Thursday, August 18, 2011

Know your Genre

One of the things I learned at the Willamette Writers Conference is that agents are not kidding when they want to know the genre of your book, both when you pitch to them in person, and when you query.

They want to know on what shelf it will be in Barnes & Noble.

One of the reasons, I suspect, is because if you've written a erotic thriller and they only represent children's picture books, they won't have to waste much time. So, you may think, maybe I should do a broad spectrum of genres, so I might hit on one or two they represent.

Not a good thing. First, if you are serious about querying agents, you need to do your homework and find out if the agent represents your genre. There are plenty of websites that have already done this for you, but when you put the estamp on the email and send it on its e-way, you'd better have double checked the agent's website.

Second, if you say, "Well, it is kind of an action/adventure, sci-fi, multicultural, romantic thriller, western, detective book," the agent may think, "Is there one section at Barnes & Noble for all that?" Why give the agent a reason to reject your query just for that? They get hundreds of queries. Don't give them a reason to discard your hopes before reading a sample of your writing.

You wouldn't go up to the Jack-in-the-Box and say, "I'd like a bacon sandwich, a lettuce sandwich, with a slab of ground beef, and some tomatoes, and I'd like to have some onions, and dill pickles would be good, and I'd also like some cheese with mayo and toss in some mushrooms with catsup," would you? If you did, you'd better hope Jack is open 24 hours, because it will be a while before he knows what you really want.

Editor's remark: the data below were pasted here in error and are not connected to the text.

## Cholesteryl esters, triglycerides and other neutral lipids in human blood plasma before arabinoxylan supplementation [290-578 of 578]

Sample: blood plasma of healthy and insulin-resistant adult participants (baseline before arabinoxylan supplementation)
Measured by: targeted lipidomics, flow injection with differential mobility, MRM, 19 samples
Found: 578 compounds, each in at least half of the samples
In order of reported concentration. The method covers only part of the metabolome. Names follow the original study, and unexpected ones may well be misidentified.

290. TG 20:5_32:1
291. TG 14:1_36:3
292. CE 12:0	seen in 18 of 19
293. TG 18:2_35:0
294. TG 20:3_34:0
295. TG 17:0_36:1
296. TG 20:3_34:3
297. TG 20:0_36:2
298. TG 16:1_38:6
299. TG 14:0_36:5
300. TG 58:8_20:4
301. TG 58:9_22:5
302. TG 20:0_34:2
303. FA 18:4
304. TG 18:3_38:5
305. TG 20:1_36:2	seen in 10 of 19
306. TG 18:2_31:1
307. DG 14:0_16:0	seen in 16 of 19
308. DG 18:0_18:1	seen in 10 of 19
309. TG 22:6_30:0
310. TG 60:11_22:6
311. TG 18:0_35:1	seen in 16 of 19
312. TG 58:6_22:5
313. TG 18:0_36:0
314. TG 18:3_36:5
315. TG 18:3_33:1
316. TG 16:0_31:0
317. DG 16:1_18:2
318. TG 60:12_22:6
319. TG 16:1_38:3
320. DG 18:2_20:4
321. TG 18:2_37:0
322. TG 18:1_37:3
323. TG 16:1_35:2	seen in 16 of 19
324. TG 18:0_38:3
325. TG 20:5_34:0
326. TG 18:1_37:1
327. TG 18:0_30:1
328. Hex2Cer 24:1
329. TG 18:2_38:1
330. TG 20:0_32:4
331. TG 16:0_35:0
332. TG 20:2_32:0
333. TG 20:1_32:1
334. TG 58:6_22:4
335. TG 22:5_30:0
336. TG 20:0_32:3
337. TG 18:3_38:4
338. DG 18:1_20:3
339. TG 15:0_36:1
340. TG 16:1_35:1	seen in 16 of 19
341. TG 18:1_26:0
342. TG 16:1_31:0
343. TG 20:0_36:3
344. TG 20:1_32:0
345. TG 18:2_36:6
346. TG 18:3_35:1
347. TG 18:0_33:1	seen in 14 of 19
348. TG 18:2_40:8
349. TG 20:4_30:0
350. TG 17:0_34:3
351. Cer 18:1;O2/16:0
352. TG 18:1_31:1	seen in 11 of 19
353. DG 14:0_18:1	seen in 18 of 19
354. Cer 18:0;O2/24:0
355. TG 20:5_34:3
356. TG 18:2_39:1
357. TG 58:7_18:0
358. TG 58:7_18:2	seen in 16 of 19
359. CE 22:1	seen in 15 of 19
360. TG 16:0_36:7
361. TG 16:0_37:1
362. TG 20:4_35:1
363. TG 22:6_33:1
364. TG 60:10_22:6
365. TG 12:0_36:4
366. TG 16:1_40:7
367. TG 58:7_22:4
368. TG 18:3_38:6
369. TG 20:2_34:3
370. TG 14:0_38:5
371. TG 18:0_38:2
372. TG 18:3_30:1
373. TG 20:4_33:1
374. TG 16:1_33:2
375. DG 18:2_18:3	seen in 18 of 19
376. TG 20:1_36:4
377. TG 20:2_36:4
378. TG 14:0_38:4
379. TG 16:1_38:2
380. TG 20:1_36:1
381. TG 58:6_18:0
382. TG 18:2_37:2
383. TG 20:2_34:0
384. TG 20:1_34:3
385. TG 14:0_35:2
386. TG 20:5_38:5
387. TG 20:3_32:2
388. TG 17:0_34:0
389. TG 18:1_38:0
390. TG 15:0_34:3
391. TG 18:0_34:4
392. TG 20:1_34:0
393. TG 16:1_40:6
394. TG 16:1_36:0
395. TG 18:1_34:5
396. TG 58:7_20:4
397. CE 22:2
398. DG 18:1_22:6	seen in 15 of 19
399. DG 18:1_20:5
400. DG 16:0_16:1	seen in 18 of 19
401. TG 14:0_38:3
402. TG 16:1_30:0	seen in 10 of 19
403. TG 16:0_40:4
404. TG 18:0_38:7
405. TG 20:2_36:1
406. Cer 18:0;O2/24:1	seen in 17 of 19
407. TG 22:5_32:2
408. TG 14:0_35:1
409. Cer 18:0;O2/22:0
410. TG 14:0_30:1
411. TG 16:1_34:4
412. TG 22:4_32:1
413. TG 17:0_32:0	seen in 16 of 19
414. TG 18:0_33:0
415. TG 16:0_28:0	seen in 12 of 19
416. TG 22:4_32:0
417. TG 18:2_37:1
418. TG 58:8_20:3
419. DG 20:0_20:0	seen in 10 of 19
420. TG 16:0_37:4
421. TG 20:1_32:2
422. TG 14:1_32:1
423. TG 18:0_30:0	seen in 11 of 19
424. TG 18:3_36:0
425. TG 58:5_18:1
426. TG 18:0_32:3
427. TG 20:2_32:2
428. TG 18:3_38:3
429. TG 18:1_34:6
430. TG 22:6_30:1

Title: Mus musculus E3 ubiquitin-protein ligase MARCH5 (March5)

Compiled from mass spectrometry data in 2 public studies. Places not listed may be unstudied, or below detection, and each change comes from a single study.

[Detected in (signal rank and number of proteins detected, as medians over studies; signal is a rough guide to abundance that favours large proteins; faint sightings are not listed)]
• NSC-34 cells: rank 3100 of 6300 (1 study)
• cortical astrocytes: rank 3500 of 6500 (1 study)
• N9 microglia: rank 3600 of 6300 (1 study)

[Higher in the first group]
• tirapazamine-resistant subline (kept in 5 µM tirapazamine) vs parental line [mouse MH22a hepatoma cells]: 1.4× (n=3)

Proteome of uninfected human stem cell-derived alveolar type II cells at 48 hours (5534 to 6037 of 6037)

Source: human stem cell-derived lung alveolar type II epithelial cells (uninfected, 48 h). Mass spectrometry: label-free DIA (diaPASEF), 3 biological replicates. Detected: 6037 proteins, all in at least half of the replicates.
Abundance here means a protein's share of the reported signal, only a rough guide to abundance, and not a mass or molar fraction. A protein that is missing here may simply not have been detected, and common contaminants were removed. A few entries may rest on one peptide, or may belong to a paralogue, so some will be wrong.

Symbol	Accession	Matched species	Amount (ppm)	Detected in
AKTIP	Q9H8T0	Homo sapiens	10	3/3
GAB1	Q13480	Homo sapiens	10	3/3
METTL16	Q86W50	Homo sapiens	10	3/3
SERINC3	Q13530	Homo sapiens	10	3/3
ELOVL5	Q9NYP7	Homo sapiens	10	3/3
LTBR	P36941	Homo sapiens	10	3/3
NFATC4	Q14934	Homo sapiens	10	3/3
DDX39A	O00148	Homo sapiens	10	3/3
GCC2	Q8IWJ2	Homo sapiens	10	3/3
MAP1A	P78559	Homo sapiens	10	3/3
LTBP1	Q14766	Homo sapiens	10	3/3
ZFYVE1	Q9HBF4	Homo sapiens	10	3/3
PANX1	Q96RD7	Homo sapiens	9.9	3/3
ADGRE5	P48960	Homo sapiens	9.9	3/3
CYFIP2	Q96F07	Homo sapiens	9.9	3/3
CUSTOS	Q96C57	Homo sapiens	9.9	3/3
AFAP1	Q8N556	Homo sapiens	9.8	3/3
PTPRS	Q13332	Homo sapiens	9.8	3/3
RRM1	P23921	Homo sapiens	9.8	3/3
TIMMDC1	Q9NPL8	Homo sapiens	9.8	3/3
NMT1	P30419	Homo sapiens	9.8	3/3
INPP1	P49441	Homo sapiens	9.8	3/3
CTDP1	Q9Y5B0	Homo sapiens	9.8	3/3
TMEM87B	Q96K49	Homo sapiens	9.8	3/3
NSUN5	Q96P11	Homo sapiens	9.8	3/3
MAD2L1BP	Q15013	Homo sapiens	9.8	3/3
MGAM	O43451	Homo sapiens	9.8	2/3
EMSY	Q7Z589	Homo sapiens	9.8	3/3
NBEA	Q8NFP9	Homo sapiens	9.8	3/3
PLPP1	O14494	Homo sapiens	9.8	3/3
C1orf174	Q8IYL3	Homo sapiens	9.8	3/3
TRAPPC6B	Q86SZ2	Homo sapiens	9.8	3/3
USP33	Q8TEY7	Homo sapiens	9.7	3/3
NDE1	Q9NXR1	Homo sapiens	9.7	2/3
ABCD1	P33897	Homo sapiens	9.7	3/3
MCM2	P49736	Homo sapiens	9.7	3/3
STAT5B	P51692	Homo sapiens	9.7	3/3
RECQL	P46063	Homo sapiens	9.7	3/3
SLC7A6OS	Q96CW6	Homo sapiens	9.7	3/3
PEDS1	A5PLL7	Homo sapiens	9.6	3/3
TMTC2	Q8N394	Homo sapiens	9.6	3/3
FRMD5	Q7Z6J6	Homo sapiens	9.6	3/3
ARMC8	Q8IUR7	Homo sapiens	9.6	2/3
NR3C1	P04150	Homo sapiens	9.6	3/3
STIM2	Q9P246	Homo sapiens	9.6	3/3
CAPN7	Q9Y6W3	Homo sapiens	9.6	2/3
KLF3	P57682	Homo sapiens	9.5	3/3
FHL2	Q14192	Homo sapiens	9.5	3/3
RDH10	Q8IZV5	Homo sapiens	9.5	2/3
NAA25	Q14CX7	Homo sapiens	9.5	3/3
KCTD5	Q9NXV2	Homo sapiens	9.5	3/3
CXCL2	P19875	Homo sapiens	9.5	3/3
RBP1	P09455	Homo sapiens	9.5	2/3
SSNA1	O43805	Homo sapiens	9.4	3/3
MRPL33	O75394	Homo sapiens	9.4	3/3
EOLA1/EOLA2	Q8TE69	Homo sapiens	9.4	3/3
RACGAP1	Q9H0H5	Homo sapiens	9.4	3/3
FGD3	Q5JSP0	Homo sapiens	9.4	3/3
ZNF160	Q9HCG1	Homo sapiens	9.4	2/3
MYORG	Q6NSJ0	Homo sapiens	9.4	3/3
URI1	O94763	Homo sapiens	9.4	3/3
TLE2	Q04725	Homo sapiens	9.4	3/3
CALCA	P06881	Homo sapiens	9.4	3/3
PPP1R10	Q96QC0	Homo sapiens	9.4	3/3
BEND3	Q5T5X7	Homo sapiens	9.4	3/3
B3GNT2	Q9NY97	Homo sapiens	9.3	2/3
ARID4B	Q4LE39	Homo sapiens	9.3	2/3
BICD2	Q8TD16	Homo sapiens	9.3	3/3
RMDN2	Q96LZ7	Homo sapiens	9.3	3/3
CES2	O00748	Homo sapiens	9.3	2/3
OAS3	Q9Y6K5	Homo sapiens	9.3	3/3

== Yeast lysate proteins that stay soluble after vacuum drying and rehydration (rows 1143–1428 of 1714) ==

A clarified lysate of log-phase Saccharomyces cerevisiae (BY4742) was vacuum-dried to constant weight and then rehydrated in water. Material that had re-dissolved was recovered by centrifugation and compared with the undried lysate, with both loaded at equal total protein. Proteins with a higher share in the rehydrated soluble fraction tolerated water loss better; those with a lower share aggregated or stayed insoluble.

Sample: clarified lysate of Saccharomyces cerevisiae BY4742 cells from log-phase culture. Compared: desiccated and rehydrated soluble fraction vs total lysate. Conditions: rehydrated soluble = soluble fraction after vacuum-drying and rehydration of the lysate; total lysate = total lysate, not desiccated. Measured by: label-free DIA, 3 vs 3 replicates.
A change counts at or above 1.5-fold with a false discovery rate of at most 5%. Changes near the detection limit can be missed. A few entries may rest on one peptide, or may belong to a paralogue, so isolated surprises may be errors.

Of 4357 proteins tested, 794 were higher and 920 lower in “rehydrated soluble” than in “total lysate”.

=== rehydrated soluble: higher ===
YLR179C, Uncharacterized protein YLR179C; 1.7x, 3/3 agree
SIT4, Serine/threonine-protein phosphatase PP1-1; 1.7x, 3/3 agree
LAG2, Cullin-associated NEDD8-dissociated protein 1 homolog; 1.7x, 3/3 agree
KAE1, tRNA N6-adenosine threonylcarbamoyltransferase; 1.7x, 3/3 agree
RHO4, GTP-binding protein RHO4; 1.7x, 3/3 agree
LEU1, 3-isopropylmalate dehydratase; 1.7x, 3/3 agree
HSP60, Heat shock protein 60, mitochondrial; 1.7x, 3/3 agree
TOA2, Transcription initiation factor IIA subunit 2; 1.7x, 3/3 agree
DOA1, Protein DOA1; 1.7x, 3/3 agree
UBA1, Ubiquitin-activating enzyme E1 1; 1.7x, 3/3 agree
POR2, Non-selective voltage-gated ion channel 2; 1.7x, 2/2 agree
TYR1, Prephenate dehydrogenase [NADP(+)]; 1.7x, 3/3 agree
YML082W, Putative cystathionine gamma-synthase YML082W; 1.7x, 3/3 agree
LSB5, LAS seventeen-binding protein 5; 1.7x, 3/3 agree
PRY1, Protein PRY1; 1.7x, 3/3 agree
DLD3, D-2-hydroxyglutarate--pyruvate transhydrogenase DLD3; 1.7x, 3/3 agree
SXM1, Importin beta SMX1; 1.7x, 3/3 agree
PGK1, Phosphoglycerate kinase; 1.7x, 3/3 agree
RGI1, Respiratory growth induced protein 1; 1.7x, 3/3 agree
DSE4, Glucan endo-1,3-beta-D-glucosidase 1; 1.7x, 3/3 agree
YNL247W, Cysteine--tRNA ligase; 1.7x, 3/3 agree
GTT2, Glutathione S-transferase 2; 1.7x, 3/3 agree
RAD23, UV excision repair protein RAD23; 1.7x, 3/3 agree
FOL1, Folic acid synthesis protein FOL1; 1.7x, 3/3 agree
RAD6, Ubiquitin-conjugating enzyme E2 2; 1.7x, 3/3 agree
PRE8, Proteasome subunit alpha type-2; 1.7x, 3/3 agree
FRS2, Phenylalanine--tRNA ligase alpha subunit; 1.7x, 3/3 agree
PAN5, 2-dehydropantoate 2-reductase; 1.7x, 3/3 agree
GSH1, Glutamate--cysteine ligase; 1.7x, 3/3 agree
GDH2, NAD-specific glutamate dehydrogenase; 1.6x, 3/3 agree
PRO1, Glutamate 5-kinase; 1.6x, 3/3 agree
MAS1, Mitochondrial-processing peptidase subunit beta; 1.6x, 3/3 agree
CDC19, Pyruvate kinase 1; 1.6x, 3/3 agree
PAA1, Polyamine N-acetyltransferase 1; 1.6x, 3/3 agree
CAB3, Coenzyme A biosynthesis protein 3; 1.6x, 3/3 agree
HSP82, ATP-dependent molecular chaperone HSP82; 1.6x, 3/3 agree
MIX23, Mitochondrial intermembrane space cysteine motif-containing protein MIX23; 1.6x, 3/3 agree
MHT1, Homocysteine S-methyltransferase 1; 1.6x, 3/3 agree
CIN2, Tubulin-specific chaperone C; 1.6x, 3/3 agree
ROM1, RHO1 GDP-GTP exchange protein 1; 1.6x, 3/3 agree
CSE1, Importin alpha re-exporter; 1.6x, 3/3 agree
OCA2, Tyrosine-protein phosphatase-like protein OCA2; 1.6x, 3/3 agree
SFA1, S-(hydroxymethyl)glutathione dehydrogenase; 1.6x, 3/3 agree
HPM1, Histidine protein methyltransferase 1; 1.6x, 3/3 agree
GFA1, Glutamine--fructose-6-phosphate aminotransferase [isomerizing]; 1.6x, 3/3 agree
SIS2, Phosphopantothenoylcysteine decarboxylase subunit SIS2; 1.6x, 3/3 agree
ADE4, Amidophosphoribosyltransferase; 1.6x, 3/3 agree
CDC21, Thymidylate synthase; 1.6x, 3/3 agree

If you say, "I'd like a cheeseburger, with bacon and mushrooms," Jack immediately knows what you want.

Have you written a book like the ones you like to read? Go to your local bookstore and ask what section those books are in. That's your genre.

Give the agent the same respect you'd give Jack.

There can be drawbacks to that. I went to B&N once when I was thinking of writing a book similar to the type of writing Janet Evanovich does. I asked what section I could find the newest Janet Evanovich book.

The clerk pointed to the front of the store. "On the best-seller table."

Oh yeah, my genre is Best Seller.

Editor's Note: Melanie Sherman is not suggesting you treat an agent like they are a fast-food, drive-up window.


  1. Good advice. Though I wish it weren't so!

  2. Yeah, I tried that shotgun approach a couple of times. Got a rejection in less than 24 hours.

  3. So easy to write it. So difficult to "sell" it!

  4. Elaine,

    Yes you are right, except the revisions are so hard.

  5. I like that! Definitely go with the "best seller" genre. You should be able to find agents who deal with that genre..... :)

  6. Dale,

    Don't know why I didn't think of it before.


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